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Three vital tactics for embedding cloud network security

Traditionally, it has been common security practice for a company to deploy a single firewall for each branch. Legacy networks were much less complicated, with most businesses having a single edge (where devices meet the Internet). However, the shift to remote work and mobile devices has exponentially complicated edge networking for most companies. The points of presence (PoPs) have multiplied so much that a single firewall is not sufficient. Each edge device must be secured, and all company data must be defended, whether in the Cloud, on-premises, at home, or bouncing across the cloud network.

To keep up with emerging security threats and vulnerabilities, the modern enterprise must implement both proactive and reactive cybersecurity protocols. Simply having a firewall at the edge and running a virus scan on your desktops is no longer enough. A business must utilize all the tools at its disposal to keep user and company data safe. Embedding cloud network security into business operations is a crucial way of simplifying security. To do so, a company must secure every connected business device, monitor every application, and consider each employee as a human firewall that helps protect the business.

This post will outline three tactics that greatly enhance network security across the Cloud: devices, applications, and personnel

Device security

The hybrid revolution means that it is no longer good enough for an employee to work from anywhere. They must also be secure when working remotely and from their chosen device. This convenience for remote workers leads to greater productivity but strains security teams. Every device that connects to a company’s network is a potential backdoor for a cyberattack.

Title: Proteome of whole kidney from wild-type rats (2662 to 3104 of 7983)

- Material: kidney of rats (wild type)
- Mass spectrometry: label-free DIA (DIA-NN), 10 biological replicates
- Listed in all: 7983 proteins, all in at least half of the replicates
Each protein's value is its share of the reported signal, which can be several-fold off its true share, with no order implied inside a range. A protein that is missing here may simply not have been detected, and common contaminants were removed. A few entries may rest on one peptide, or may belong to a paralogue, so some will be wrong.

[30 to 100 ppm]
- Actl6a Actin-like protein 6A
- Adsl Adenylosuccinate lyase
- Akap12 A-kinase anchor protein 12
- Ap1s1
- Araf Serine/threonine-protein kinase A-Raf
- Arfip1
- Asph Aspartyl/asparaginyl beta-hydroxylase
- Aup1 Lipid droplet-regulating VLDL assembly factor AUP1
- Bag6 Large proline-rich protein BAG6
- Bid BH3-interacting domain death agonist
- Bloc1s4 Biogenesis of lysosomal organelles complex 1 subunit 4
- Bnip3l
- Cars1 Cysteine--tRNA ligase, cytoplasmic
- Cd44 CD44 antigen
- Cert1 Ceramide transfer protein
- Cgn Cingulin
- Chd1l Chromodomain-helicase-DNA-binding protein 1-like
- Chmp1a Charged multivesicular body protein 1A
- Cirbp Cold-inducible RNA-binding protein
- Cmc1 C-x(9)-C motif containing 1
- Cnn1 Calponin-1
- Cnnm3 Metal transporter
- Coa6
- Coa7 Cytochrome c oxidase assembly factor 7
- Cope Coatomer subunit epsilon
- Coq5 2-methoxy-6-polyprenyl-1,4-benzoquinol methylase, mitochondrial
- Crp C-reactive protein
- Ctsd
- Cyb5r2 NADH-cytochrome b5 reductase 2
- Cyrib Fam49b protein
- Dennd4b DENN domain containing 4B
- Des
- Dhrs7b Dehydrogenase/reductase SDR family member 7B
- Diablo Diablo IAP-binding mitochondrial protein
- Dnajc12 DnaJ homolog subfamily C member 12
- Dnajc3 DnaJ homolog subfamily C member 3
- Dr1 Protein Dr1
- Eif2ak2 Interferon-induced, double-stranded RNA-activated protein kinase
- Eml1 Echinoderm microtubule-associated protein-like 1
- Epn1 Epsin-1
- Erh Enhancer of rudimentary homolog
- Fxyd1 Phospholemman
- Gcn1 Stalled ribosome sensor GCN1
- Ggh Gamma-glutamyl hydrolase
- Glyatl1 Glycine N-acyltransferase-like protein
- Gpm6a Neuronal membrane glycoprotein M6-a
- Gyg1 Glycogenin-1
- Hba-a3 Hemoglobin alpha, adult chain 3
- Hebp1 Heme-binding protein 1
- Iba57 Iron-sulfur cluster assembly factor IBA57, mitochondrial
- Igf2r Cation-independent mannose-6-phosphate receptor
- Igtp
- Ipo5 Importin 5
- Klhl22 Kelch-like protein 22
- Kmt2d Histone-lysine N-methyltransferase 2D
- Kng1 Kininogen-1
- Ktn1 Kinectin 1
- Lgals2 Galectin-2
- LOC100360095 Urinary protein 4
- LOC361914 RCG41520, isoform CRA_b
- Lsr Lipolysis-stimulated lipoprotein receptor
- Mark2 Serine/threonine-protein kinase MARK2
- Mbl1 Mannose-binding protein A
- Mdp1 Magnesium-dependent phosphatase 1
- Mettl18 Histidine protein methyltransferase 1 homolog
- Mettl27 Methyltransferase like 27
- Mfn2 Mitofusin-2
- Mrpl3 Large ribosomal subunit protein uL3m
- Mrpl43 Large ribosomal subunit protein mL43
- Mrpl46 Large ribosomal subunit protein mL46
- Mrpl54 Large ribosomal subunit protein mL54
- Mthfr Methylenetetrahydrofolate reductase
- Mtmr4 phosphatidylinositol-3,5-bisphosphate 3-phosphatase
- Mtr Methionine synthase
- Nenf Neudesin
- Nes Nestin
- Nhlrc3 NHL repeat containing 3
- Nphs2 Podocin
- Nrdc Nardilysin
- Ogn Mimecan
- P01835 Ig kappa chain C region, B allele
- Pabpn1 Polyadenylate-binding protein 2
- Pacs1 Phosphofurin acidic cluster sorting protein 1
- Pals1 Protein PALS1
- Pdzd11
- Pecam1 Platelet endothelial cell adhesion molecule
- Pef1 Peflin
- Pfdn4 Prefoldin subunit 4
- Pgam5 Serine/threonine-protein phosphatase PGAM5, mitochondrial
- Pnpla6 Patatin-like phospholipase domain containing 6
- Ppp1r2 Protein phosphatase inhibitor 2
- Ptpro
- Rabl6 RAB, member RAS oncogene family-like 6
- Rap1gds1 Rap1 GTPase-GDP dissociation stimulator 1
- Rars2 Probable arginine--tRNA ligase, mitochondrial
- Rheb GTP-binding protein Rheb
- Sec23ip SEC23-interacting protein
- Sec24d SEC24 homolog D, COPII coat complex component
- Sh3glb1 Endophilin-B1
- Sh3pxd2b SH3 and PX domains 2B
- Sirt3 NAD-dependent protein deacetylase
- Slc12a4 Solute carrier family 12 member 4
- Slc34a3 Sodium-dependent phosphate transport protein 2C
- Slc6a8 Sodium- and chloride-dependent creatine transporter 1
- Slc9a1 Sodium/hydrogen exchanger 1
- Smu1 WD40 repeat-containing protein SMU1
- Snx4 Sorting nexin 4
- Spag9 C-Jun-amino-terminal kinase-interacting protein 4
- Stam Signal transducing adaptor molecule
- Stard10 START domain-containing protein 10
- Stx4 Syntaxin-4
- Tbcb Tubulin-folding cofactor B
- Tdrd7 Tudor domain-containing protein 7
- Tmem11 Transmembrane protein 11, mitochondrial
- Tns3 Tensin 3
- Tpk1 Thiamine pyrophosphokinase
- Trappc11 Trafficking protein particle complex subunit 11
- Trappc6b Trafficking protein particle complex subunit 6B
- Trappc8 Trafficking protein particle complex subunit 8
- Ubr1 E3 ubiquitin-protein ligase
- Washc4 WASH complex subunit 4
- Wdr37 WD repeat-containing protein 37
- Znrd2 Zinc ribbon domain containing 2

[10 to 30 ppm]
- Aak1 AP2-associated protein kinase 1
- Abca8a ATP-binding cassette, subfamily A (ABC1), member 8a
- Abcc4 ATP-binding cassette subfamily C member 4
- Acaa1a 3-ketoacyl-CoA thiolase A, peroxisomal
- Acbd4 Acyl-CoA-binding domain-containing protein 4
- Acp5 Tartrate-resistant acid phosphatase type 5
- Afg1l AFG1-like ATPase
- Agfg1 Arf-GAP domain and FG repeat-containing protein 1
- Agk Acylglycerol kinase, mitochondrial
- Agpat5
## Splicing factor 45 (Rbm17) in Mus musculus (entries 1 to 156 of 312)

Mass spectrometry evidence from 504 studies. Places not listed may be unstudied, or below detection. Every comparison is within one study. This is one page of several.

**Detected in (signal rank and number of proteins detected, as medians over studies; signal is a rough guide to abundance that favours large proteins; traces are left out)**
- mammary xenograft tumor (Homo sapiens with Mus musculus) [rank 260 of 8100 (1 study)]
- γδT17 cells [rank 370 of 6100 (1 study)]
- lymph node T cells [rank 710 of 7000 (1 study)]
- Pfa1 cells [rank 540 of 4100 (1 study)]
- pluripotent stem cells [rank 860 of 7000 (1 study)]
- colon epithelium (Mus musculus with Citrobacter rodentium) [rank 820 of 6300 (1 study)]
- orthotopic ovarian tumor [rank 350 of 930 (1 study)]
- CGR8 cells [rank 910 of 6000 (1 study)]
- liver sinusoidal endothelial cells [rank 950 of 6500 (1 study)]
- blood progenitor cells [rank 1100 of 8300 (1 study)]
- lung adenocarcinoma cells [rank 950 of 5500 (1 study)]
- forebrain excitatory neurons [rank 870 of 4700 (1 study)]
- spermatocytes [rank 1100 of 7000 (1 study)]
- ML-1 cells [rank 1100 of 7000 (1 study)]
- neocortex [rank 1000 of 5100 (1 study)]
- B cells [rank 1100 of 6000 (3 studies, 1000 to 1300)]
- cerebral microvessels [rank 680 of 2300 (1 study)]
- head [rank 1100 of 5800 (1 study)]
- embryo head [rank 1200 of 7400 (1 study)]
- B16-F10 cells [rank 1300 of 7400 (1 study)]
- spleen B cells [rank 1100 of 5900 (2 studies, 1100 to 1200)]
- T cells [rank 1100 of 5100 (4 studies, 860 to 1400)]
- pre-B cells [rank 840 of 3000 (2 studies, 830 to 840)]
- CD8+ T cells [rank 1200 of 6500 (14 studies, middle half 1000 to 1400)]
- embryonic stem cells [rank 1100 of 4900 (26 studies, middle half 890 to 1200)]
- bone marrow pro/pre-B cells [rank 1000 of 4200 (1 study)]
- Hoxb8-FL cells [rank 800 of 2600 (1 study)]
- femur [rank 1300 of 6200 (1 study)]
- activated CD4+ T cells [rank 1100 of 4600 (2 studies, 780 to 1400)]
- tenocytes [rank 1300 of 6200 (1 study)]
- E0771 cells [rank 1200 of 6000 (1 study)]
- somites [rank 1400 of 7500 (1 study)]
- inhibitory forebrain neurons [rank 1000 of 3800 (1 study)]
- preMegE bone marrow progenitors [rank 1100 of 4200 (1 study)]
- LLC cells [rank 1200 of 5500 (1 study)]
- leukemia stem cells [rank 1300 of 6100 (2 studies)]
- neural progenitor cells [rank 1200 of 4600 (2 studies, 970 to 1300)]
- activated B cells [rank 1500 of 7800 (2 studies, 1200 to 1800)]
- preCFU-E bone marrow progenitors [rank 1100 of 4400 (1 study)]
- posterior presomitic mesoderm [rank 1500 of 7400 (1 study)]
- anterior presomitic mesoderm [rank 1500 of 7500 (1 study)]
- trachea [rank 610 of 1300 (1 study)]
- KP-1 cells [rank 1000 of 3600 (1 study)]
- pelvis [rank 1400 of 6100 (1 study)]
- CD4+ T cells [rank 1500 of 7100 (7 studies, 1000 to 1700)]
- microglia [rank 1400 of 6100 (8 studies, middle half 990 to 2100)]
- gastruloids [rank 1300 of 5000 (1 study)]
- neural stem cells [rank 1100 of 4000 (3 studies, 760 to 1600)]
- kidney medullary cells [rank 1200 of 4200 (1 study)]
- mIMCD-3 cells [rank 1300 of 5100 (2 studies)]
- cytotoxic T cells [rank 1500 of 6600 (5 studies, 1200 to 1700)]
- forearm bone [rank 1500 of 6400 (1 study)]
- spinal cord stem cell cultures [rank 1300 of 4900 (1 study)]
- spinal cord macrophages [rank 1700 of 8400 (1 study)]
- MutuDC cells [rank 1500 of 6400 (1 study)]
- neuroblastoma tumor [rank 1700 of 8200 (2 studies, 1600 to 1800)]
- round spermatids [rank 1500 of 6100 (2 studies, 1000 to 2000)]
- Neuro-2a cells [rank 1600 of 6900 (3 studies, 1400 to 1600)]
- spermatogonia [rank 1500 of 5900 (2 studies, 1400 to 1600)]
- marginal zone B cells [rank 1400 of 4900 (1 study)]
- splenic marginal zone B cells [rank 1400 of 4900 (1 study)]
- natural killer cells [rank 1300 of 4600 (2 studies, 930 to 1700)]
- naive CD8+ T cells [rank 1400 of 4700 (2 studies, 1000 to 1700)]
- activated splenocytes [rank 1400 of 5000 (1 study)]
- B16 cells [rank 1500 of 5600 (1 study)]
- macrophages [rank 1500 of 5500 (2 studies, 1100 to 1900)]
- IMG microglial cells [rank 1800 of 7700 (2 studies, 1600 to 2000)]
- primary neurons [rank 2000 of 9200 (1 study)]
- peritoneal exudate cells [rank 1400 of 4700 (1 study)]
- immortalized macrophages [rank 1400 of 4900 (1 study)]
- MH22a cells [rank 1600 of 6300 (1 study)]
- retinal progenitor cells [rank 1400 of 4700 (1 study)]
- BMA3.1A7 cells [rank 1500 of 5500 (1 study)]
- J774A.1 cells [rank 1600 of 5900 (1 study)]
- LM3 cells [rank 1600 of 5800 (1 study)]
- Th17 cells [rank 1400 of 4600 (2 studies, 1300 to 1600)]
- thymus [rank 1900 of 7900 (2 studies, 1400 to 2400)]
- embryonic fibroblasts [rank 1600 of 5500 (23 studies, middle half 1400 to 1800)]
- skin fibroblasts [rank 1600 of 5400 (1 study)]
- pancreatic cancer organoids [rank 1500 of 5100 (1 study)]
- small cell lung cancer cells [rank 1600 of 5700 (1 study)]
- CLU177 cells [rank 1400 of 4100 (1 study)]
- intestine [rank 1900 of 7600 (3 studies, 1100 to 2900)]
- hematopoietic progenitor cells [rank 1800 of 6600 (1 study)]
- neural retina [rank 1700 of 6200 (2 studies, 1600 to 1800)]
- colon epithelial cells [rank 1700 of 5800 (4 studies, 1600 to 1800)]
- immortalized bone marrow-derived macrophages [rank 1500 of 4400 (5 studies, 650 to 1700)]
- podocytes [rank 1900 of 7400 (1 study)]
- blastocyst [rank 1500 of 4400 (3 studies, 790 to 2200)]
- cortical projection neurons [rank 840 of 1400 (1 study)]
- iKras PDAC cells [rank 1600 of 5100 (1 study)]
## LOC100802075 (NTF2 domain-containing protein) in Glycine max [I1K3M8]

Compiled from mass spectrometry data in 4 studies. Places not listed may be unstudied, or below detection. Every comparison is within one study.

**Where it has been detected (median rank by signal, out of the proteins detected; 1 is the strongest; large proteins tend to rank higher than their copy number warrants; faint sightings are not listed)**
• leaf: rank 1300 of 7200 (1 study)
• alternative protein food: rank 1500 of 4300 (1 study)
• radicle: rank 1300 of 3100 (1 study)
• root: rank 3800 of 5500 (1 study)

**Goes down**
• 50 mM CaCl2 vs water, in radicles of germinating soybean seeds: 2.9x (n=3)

The good news is that cloud network security is evolving. There are new tools and protocols to secure edge devices, including:

  • SSE/SASE. Edge security is a framework that weaves together existing security tools such as SD-WAN with next generation tools like zero trust networking, and Firewall as a Service (FWaaS).
  • EDR. Endpoint detection response is a managed protection solution of next-gen anti-malware with 24×7 monitoring and response from a managed security services provider. EDR utilizes constant monitoring to detect shifts in user behavior and track emerging vulnerabilities.
  • MDM. Mobile device management gives companies greater visibility and control over network-connected devices. A company must enroll in an MDM service and set up device rules. Using MDM, companies can create a policy to enforce security controls on connected devices. For example, you might use MDM to turn off the camera and microphone for all devices during a sensitive meeting.

Also read: The role of security in digital transformation

Application security

A company is more than the sum of its applications—it is the value of the people, processes, data, and applications. Companies may use Software-as-a-Service (SaaS) vendors for payroll, HR, finance, communications, and more. Just as every device is a potential security risk, each application a company uses in its operations can be a risk if not secured correctly. Physical, software, and application supply chains are more connected than ever before. This inter-connected web of applications means a vulnerability at one link in the supply chain can cause a data breach with a vendor or partner if you are not securing your cloud applications.

Fortunately, businesses can take some preventative steps to secure applications:

  • Patches. Installing the latest security patches for operating systems and applications should be a regular process for companies. Routinely patching vulnerabilities protects against all kinds of threats, so it’s important to schedule patch updates at least once a month.